Last chance for the State Fair on Monday, you know. If you haven’t been, because you figured it was the same as it was last year, you’re so, so very wrong. Here’s some of the new stuff:

• Princess Kay of the Milky Way Chainsaw Butter Carving. Combining two old favorites, a burly bearded fellow rips into a huge cylinder of butter and creates the image of our Princess Kay, after she has been mauled by a bear.

• Bipartisan Happy Booth. Meet and greet people from the other side of the aisle. Exchange views in a civil, polite fashion; nod respectfully as differing opinions are offered. Nitrous oxide is continuously pumped into the room at the legal limit.

• Piano winners. If you’ve always envied those people who stagger around the fair carrying an enormous stuffed animal, imagine the looks you’ll get when you and your friends drag a piano around the midway.

Speaking of the midway, there are things to check out there, too.

The oddest ride? The one where everyone sits in rows on a flat platform, which goes up and around. It’s like watching a church choir ascend to heaven only to be turned away. “Hold on. They’re reviewing the application. Aw, shoot, the paperwork had errors, and now we’re going back down.”

The cruelest ride is the Zipper, a small cage that goes up and around and down while you’re spinning in circles, screaming and cursing everything you ever ate, convinced you’re going to bring up a Zwieback teething biscuit that your mom fed you when you were 2.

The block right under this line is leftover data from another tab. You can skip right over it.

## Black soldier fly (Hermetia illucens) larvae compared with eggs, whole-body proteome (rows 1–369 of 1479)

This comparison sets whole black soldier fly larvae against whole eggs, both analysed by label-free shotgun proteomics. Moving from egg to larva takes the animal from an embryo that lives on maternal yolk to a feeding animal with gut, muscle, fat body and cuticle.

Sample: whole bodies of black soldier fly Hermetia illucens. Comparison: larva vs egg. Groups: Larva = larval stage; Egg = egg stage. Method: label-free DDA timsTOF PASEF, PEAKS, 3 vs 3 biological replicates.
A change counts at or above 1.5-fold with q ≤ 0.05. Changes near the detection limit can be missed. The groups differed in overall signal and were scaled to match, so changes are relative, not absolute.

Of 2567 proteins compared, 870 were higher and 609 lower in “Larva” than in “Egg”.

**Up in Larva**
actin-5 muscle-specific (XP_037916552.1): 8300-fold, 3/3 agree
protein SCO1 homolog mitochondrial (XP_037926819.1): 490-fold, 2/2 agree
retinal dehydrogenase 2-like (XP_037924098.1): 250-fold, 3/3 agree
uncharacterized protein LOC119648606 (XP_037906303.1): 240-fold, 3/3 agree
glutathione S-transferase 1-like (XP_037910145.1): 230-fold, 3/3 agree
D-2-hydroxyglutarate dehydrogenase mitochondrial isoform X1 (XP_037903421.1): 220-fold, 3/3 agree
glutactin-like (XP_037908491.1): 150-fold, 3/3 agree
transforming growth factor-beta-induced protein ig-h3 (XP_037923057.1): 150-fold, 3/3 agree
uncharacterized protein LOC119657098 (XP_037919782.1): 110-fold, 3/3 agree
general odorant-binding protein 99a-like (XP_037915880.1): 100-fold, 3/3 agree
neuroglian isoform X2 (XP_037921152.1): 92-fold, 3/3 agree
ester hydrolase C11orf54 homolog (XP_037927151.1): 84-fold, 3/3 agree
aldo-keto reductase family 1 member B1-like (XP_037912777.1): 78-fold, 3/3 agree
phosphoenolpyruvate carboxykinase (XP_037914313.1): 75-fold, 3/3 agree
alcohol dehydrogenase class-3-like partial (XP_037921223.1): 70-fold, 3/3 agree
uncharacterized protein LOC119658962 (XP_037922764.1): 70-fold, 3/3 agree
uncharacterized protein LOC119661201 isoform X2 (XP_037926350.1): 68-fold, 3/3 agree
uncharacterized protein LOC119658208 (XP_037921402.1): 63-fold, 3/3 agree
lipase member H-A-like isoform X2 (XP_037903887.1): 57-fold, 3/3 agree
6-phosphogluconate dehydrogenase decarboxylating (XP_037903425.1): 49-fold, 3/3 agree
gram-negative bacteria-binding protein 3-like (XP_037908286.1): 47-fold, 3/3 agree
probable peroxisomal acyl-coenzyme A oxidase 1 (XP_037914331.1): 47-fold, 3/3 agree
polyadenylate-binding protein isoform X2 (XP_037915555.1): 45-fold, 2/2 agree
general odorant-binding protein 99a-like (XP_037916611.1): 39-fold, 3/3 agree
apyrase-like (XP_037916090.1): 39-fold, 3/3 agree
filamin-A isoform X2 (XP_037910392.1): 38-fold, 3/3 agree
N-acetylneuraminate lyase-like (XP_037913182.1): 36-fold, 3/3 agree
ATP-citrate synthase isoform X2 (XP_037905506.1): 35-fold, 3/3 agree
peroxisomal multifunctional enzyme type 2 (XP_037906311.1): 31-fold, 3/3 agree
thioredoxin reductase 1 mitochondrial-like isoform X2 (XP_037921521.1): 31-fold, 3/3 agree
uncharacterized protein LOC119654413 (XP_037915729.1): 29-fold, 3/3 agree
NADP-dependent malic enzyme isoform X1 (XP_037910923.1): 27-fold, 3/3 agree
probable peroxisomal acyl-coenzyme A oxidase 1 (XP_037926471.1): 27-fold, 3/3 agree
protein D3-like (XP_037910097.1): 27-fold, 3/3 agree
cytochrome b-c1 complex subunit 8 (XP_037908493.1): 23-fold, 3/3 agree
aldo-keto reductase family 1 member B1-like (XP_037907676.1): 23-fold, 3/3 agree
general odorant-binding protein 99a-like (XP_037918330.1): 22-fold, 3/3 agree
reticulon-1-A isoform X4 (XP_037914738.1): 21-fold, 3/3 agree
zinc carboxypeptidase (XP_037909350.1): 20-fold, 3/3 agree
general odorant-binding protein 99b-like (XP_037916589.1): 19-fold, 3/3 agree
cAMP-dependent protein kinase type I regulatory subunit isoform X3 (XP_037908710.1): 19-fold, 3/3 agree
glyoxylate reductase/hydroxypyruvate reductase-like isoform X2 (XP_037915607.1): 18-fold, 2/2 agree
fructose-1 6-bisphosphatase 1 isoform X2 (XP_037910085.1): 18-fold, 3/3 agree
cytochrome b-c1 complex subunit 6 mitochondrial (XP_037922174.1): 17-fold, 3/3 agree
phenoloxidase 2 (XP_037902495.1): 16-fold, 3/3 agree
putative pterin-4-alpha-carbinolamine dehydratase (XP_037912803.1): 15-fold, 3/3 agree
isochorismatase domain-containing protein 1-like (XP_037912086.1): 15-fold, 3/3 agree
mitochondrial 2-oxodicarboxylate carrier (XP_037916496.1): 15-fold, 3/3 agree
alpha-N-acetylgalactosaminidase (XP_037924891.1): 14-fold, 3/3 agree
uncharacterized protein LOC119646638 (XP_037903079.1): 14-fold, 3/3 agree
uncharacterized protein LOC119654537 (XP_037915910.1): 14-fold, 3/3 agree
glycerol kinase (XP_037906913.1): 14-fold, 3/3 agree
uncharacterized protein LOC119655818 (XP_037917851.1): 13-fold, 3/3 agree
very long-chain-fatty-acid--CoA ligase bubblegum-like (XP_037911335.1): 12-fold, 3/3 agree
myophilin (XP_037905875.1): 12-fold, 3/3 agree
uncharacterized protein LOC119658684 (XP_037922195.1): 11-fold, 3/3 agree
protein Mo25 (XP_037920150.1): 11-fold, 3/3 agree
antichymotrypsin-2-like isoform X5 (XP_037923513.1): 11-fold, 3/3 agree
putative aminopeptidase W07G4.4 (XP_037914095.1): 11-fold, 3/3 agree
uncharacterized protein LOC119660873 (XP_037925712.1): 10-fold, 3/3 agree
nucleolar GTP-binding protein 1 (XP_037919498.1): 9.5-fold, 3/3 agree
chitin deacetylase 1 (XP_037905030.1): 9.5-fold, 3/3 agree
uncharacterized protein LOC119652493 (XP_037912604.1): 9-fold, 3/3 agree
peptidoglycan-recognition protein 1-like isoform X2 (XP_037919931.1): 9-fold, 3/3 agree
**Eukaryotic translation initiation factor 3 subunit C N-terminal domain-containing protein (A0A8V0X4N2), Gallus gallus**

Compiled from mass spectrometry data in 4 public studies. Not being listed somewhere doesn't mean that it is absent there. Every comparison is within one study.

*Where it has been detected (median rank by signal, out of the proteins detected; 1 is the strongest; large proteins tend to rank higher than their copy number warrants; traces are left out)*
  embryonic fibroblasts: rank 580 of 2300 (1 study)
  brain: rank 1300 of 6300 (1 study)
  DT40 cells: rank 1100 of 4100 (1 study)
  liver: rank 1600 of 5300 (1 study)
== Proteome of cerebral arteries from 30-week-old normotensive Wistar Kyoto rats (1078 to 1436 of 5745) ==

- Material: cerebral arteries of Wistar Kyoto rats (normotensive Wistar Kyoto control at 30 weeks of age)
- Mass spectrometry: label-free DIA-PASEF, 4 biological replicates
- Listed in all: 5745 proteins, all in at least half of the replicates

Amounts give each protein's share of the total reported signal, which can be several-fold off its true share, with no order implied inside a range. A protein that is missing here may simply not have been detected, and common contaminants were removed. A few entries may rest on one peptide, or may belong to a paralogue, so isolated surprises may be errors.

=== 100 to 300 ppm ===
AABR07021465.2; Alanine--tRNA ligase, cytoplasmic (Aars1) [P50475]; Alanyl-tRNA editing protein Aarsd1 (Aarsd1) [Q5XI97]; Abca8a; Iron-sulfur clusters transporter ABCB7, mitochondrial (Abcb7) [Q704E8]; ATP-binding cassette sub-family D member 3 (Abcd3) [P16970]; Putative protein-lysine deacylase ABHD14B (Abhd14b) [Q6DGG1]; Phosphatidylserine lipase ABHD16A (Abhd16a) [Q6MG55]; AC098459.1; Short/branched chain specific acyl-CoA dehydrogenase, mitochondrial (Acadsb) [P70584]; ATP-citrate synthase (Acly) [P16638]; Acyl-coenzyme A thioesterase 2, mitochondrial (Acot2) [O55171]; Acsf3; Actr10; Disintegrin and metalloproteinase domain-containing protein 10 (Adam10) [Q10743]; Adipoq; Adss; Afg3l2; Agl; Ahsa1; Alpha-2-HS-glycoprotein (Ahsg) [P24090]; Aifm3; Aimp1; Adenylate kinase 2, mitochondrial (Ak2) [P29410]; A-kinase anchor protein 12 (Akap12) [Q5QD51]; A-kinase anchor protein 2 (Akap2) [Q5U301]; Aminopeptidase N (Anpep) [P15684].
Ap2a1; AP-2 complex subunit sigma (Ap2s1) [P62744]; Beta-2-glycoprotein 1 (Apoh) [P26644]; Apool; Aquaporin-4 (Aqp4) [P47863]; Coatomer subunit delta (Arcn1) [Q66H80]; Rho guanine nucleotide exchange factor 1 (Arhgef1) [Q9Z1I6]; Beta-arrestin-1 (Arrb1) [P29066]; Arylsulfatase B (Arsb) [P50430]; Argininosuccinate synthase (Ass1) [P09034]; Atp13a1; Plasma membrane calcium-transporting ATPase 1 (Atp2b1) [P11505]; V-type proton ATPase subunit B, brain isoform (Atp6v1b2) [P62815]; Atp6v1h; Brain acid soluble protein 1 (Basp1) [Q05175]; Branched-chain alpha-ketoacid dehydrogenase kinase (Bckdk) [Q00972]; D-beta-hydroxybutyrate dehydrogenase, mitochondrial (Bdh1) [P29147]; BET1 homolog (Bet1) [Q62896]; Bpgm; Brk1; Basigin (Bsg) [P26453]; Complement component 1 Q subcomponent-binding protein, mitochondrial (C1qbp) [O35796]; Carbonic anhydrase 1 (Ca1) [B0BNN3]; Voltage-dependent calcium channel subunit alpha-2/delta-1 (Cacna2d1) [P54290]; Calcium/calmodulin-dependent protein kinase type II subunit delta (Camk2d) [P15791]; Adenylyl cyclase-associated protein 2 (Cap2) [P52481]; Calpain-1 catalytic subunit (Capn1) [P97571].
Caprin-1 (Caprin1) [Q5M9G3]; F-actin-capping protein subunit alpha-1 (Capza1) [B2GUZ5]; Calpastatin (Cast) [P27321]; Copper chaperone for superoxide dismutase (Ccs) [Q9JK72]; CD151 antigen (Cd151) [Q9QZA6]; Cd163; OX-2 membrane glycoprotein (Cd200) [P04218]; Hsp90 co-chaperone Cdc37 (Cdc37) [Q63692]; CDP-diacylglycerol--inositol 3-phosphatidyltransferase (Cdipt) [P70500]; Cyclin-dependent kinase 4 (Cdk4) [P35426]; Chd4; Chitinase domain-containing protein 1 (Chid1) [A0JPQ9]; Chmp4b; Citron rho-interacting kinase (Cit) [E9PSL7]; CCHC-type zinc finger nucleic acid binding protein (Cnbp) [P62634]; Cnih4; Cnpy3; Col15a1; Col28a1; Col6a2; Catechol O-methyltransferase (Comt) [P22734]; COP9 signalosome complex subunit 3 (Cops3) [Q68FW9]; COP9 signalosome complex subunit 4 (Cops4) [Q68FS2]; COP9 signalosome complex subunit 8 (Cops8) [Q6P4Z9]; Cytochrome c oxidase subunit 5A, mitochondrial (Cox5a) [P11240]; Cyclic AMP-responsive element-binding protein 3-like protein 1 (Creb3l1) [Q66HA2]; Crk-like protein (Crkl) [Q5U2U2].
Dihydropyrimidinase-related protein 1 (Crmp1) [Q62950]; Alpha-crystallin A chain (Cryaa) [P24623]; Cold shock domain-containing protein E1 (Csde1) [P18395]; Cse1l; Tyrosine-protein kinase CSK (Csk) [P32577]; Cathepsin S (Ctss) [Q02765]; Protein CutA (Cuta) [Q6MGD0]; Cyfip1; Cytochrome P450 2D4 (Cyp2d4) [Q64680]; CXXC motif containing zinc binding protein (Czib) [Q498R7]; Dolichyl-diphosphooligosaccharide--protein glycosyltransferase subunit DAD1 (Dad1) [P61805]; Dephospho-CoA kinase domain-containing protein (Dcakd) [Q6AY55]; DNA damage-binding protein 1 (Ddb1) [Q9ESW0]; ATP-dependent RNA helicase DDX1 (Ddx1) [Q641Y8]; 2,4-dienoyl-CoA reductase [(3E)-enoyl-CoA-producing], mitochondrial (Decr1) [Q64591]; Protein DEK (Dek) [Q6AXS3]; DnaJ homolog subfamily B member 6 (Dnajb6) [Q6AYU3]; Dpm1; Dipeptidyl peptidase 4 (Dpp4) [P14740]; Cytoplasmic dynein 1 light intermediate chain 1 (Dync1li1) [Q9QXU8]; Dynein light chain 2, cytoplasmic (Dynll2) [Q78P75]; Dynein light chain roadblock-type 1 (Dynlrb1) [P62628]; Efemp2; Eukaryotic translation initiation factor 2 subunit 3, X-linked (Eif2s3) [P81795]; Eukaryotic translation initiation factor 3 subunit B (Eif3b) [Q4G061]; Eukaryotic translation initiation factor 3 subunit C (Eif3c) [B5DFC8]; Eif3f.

This year, there’s an enormous Ferris wheel. It’s not a Big Wheel. It’s not a Great Wheel. It’s a Great Big Wheel. Fifteen stories high, it takes nine hours to revolve. But it has an amazing view, and tomorrow you’ll see something from its summit you might not want to think about: the setting sun taking summer with it.

F. Scott Fitzgerald once remarked that the construction of the Empire State Building had a deflating effect on New Yorkers. The smart set went to the roof, looked out — and saw that New York City wasn’t the infinitely glittering playground they thought, but a narrow place whose borders were clear, with a great expanse beyond.

And then he probably threw up, because he drank a lot.

But you get the idea. Tomorrow is summer’s end. Because August decided it would act like Oregon in October, you might feel as if you were cheated, but one look from your perch in the sky should help.

It’s all green and peaceful down there. Whatever arguments rage below, you can’t hear them. We’re all Minnesotans, and we all have this place, this time, this annual allotment that reminds us what matters, what we have in common.